From the mailbox:
After reading your explanation on the use of "it" in Spanish, I saw this expression on a Spanish-language website advertising a women's tennis tournament:
Lo mejor está por llegar.
I took it to mean: The best are coming. I was just wondering why they use lo here instead of la or el?
Whenever you see lo before an adjective, you're seeing that adjective used as an abstract noun that doesn't refer to any concrete thing in particular. So lo mejor doesn't refer to the best of any particular thing. If we were referring to the best player in women's tournament we might indeed use la mejor, or if we were talking about the best match (partido) in a tournament, we might use el mejor.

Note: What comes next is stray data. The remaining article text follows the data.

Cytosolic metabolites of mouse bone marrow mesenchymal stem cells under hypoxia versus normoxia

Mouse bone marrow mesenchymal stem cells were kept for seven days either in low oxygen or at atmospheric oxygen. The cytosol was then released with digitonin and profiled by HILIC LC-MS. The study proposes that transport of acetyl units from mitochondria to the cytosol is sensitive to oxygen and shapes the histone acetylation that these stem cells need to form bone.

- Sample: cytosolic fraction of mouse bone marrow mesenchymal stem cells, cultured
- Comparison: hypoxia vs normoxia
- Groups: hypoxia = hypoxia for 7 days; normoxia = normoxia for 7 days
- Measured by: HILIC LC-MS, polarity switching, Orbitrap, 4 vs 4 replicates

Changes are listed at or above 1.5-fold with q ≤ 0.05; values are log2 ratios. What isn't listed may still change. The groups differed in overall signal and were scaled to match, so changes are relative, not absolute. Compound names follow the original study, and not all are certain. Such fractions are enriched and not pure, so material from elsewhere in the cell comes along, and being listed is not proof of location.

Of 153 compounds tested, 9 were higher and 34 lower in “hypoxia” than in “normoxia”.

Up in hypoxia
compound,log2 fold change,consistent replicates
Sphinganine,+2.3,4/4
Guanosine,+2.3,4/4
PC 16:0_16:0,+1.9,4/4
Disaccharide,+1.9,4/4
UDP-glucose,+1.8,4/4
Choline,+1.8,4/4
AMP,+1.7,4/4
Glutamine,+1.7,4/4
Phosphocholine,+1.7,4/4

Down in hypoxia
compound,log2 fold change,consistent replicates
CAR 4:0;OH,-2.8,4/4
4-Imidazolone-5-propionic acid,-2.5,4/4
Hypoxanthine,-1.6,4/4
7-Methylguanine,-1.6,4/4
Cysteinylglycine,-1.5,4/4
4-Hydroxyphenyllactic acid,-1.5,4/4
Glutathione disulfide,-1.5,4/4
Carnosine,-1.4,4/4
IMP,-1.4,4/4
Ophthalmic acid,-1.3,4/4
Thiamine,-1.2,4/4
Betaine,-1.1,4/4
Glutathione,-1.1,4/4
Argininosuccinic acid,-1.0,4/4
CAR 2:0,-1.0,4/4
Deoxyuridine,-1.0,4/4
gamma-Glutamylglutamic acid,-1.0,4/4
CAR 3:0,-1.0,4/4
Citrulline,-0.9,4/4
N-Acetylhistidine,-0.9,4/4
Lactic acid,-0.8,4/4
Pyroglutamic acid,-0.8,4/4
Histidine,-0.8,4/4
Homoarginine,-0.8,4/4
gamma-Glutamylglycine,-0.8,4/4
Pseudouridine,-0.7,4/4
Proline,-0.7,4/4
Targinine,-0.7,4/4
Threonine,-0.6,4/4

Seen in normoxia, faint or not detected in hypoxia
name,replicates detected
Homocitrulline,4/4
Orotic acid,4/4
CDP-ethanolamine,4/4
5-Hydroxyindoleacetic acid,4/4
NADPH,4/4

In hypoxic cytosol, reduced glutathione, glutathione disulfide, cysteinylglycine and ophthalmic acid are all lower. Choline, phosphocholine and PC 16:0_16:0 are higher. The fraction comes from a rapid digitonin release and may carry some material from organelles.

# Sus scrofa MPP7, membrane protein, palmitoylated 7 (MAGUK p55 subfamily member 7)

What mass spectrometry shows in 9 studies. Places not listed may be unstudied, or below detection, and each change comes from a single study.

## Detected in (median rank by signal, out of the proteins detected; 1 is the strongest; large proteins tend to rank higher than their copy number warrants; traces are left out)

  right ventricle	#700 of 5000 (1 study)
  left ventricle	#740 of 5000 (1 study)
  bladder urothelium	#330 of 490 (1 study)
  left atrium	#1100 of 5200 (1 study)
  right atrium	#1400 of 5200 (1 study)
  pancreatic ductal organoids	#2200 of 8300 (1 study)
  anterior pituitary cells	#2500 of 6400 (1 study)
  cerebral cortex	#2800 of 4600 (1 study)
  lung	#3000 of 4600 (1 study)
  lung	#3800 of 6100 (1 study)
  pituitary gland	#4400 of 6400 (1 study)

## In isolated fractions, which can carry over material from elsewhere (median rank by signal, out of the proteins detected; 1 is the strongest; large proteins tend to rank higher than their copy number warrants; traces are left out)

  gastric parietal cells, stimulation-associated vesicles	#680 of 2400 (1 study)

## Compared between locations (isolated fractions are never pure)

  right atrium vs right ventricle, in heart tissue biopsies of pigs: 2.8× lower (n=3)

But lo mejor means "the best" in an abstract sense. We might use is in a phrase such as lo mejor de Hollywood (the best of Hollywood) or lo mejor en deportes (the best thing in sports), or even standing alone: ¡Es lo mejor! It's the best!
The best translation for the sentence you gave is probably "The best is yet to come." The phrase "Lo mejor está por venir" is also very common and means basically the same thing.